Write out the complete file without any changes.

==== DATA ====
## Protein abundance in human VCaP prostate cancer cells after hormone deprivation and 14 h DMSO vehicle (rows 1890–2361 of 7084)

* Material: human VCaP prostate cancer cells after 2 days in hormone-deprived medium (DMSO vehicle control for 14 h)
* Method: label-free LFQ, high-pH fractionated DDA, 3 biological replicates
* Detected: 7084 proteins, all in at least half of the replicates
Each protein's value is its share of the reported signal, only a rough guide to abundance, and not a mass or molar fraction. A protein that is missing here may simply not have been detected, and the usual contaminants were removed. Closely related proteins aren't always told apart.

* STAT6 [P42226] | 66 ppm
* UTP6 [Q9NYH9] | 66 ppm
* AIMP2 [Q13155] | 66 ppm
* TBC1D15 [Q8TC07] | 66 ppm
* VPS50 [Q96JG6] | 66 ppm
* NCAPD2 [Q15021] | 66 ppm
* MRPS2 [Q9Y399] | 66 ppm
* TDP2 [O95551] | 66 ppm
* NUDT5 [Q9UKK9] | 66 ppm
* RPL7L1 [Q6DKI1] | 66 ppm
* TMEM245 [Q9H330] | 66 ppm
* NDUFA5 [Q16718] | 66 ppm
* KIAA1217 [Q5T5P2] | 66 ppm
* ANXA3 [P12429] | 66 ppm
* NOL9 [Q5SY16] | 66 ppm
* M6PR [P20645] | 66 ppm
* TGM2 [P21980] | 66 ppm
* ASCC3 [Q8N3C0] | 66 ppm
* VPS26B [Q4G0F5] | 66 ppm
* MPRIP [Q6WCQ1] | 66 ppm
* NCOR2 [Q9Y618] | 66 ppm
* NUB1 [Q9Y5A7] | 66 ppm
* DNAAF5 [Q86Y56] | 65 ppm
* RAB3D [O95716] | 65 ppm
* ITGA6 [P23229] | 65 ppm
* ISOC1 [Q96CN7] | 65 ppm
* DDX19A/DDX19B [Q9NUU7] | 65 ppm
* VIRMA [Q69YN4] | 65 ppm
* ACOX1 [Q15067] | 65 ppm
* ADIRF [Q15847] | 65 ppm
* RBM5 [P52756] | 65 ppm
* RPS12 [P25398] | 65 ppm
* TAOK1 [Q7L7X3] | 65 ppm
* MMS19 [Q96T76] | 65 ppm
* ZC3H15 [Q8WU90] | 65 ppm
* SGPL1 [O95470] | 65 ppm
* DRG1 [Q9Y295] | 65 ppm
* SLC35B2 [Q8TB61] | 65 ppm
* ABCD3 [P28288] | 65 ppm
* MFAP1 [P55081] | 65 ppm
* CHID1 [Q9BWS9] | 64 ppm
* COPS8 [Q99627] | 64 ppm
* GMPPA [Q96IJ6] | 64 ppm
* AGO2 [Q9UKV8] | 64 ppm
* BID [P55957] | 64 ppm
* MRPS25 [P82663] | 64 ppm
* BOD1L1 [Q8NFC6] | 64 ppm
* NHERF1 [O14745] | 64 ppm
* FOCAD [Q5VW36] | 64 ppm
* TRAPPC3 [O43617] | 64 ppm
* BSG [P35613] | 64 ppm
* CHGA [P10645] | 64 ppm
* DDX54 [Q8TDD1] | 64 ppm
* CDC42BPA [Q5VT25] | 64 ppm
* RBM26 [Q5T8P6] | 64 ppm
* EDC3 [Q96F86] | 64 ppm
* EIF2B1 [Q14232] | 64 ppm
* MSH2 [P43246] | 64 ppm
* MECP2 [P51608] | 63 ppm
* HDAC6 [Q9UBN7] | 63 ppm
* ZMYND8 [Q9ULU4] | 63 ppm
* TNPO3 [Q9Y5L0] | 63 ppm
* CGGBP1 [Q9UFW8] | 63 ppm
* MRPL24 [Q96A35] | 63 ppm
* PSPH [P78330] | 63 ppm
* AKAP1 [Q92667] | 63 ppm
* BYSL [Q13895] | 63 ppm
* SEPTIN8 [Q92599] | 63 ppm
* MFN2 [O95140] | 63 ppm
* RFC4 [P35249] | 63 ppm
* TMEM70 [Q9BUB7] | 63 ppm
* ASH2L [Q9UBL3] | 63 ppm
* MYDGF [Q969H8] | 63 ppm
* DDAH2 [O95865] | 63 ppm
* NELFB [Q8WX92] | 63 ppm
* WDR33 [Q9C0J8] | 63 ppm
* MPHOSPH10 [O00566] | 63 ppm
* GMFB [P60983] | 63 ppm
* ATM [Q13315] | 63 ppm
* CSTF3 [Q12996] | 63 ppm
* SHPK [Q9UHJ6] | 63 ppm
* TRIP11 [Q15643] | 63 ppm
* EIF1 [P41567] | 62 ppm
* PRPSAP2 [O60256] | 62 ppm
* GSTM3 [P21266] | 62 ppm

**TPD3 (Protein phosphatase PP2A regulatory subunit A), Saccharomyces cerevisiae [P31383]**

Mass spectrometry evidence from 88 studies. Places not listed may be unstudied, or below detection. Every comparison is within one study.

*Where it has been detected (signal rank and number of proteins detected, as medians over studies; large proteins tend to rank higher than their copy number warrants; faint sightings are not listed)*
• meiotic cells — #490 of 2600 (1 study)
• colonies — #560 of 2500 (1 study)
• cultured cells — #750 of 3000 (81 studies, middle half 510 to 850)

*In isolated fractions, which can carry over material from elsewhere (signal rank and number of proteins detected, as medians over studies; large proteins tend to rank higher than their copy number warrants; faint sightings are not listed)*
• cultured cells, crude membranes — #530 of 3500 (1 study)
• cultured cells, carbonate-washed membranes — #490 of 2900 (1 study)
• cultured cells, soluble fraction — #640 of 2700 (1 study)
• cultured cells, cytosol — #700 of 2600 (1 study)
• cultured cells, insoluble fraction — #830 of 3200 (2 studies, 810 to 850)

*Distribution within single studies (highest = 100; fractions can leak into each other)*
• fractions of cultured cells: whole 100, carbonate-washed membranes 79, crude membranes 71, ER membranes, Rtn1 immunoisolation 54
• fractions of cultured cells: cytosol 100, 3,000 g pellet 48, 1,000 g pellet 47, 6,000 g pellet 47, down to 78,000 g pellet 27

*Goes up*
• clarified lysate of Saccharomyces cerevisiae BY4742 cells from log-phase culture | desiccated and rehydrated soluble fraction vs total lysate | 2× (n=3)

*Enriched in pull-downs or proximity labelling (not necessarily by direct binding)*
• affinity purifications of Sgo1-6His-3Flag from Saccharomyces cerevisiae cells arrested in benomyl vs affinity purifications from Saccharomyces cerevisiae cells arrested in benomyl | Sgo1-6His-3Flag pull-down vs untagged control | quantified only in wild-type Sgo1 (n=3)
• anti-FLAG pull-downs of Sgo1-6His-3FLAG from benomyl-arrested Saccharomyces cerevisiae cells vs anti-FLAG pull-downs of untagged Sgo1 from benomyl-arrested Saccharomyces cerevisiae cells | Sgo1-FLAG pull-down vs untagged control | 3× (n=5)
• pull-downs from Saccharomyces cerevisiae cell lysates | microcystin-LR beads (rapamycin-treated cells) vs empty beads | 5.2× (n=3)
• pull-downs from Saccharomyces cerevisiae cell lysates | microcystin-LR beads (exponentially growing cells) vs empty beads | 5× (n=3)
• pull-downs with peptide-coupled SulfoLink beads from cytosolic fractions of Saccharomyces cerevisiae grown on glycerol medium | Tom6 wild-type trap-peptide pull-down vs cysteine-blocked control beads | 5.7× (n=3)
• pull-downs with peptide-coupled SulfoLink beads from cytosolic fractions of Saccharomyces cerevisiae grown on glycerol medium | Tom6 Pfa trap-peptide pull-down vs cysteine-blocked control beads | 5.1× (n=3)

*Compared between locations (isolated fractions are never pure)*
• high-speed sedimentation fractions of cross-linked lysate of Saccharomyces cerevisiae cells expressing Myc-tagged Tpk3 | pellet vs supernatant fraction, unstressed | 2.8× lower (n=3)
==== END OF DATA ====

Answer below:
## Protein abundance in human VCaP prostate cancer cells after hormone deprivation and 14 h DMSO vehicle (rows 1890–2361 of 7084)

* Material: human VCaP prostate cancer cells after 2 days in hormone-deprived medium (DMSO vehicle control for 14 h)
* Method: label-free LFQ, high-pH fractionated DDA, 3 biological replicates
* Detected: 7084 proteins, all in at least half of the replicates
Each protein's value is its share of the reported signal, only a rough guide to abundance, and not a mass or molar fraction. A protein that is missing here may simply not have been detected, and the usual contaminants were removed. Closely related proteins aren't always told apart.

* STAT6 [P42226] | 66 ppm
* UTP6 [Q9NYH9] | 66 ppm
* AIMP2 [Q13155] | 66 ppm
* TBC1D15 [Q8TC07] | 66 ppm
* VPS50 [Q96JG6] | 66 ppm
* NCAPD2 [Q15021] | 66 ppm
* MRPS2 [Q9Y399] | 66 ppm
* TDP2 [O95551] | 66 ppm
* NUDT5 [Q9UKK9] | 66 ppm
* RPL7L1 [Q6DKI1] | 66 ppm
* TMEM245 [Q9H330] | 66 ppm
* NDUFA5 [Q16718] | 66 ppm
* KIAA1217 [Q5T5P2] | 66 ppm
* ANXA3 [P12429] | 66 ppm
* NOL9 [Q5SY16] | 66 ppm
* M6PR [P20645] | 66 ppm
* TGM2 [P21980] | 66 ppm
* ASCC3 [Q8N3C0] | 66 ppm
* VPS26B [Q4G0F5] | 66 ppm
* MPRIP [Q6WCQ1] | 66 ppm
* NCOR2 [Q9Y618] | 66 ppm
* NUB1 [Q9Y5A7] | 66 ppm
* DNAAF5 [Q86Y56] | 65 ppm
* RAB3D [O95716] | 65 ppm
* ITGA6 [P23229] | 65 ppm
* ISOC1 [Q96CN7] | 65 ppm
* DDX19A/DDX19B [Q9NUU7] | 65 ppm
* VIRMA [Q69YN4] | 65 ppm
* ACOX1 [Q15067] | 65 ppm
* ADIRF [Q15847] | 65 ppm
* RBM5 [P52756] | 65 ppm
* RPS12 [P25398] | 65 ppm
* TAOK1 [Q7L7X3] | 65 ppm
* MMS19 [Q96T76] | 65 ppm
* ZC3H15 [Q8WU90] | 65 ppm
* SGPL1 [O95470] | 65 ppm
* DRG1 [Q9Y295] | 65 ppm
* SLC35B2 [Q8TB61] | 65 ppm
* ABCD3 [P28288] | 65 ppm
* MFAP1 [P55081] | 65 ppm
* CHID1 [Q9BWS9] | 64 ppm
* COPS8 [Q99627] | 64 ppm
* GMPPA [Q96IJ6] | 64 ppm
* AGO2 [Q9UKV8] | 64 ppm
* BID [P55957] | 64 ppm
* MRPS25 [P82663] | 64 ppm
* BOD1L1 [Q8NFC6] | 64 ppm
* NHERF1 [O14745] | 64 ppm
* FOCAD [Q5VW36] | 64 ppm
* TRAPPC3 [O43617] | 64 ppm
* BSG [P35613] | 64 ppm
* CHGA [P10645] | 64 ppm
* DDX54 [Q8TDD1] | 64 ppm
* CDC42BPA [Q5VT25] | 64 ppm
* RBM26 [Q5T8P6] | 64 ppm
* EDC3 [Q96F86] | 64 ppm
* EIF2B1 [Q14232] | 64 ppm
* MSH2 [P43246] | 64 ppm
* MECP2 [P51608] | 63 ppm
* HDAC6 [Q9UBN7] | 63 ppm
* ZMYND8 [Q9ULU4] | 63 ppm
* TNPO3 [Q9Y5L0] | 63 ppm
* CGGBP1 [Q9UFW8] | 63 ppm
* MRPL24 [Q96A35] | 63 ppm
* PSPH [P78330] | 63 ppm
* AKAP1 [Q92667] | 63 ppm
* BYSL [Q13895] | 63 ppm
* SEPTIN8 [Q92599] | 63 ppm
* MFN2 [O95140] | 63 ppm
* RFC4 [P35249] | 63 ppm
* TMEM70 [Q9BUB7] | 63 ppm
* ASH2L [Q9UBL3] | 63 ppm
* MYDGF [Q969H8] | 63 ppm
* DDAH2 [O95865] | 63 ppm
* NELFB [Q8WX92] | 63 ppm
* WDR33 [Q9C0J8] | 63 ppm
* MPHOSPH10 [O00566] | 63 ppm
* GMFB [P60983] | 63 ppm
* ATM [Q13315] | 63 ppm
* CSTF3 [Q12996] | 63 ppm
* SHPK [Q9UHJ6] | 63 ppm
* TRIP11 [Q15643] | 63 ppm
* EIF1 [P41567] | 62 ppm
* PRPSAP2 [O60256] | 62 ppm
* GSTM3 [P21266] | 62 ppm

**TPD3 (Protein phosphatase PP2A regulatory subunit A), Saccharomyces cerevisiae [P31383]**

Mass spectrometry evidence from 88 studies. Places not listed may be unstudied, or below detection. Every comparison is within one study.

*Where it has been detected (signal rank and number of proteins detected, as medians over studies; large proteins tend to rank higher than their copy number warrants; faint sightings are not listed)*
• meiotic cells — #490 of 2600 (1 study)
• colonies — #560 of 2500 (1 study)
• cultured cells — #750 of 3000 (81 studies, middle half 510 to 850)

*In isolated fractions, which can carry over material from elsewhere (signal rank and number of proteins detected, as medians over studies; large proteins tend to rank higher than their copy number warrants; faint sightings are not listed)*
• cultured cells, crude membranes — #530 of 3500 (1 study)
• cultured cells, carbonate-washed membranes — #490 of 2900 (1 study)
• cultured cells, soluble fraction — #640 of 2700 (1 study)
• cultured cells, cytosol — #700 of 2600 (1 study)
• cultured cells, insoluble fraction — #830 of 3200 (2 studies, 810 to 850)

*Distribution within single studies (highest = 100; fractions can leak into each other)*
• fractions of cultured cells: whole 100, carbonate-washed membranes 79, crude membranes 71, ER membranes, Rtn1 immunoisolation 54
• fractions of cultured cells: cytosol 100, 3,000 g pellet 48, 1,000 g pellet 47, 6,000 g pellet 47, down to 78,000 g pellet 27

*Goes up*
• clarified lysate of Saccharomyces cerevisiae BY4742 cells from log-phase culture | desiccated and rehydrated soluble fraction vs total lysate | 2× (n=3)

*Enriched in pull-downs or proximity labelling (not necessarily by direct binding)*
• affinity purifications of Sgo1-6His-3Flag from Saccharomyces cerevisiae cells arrested in benomyl vs affinity purifications from Saccharomyces cerevisiae cells arrested in benomyl | Sgo1-6His-3Flag pull-down vs untagged control | quantified only in wild-type Sgo1 (n=3)
• anti-FLAG pull-downs of Sgo1-6His-3FLAG from benomyl-arrested Saccharomyces cerevisiae cells vs anti-FLAG pull-downs of untagged Sgo1 from benomyl-arrested Saccharomyces cerevisiae cells | Sgo1-FLAG pull-down vs untagged control | 3× (n=5)
• pull-downs from Saccharomyces cerevisiae cell lysates | microcystin-LR beads (rapamycin-treated cells) vs empty beads | 5.2× (n=3)
• pull-downs from Saccharomyces cerevisiae cell lysates | microcystin-LR beads (exponentially growing cells) vs empty beads | 5× (n=3)
• pull-downs with peptide-coupled SulfoLink beads from cytosolic fractions of Saccharomyces cerevisiae grown on glycerol medium | Tom6 wild-type trap-peptide pull-down vs cysteine-blocked control beads | 5.7× (n=3)
• pull-downs with peptide-coupled SulfoLink beads from cytosolic fractions of Saccharomyces cerevisiae grown on glycerol medium | Tom6 Pfa trap-peptide pull-down vs cysteine-blocked control beads | 5.1× (n=3)

*Compared between locations (isolated fractions are never pure)*
• high-speed sedimentation fractions of cross-linked lysate of Saccharomyces cerevisiae cells expressing Myc-tagged Tpk3 | pellet vs supernatant fraction, unstressed | 2.8× lower (n=3)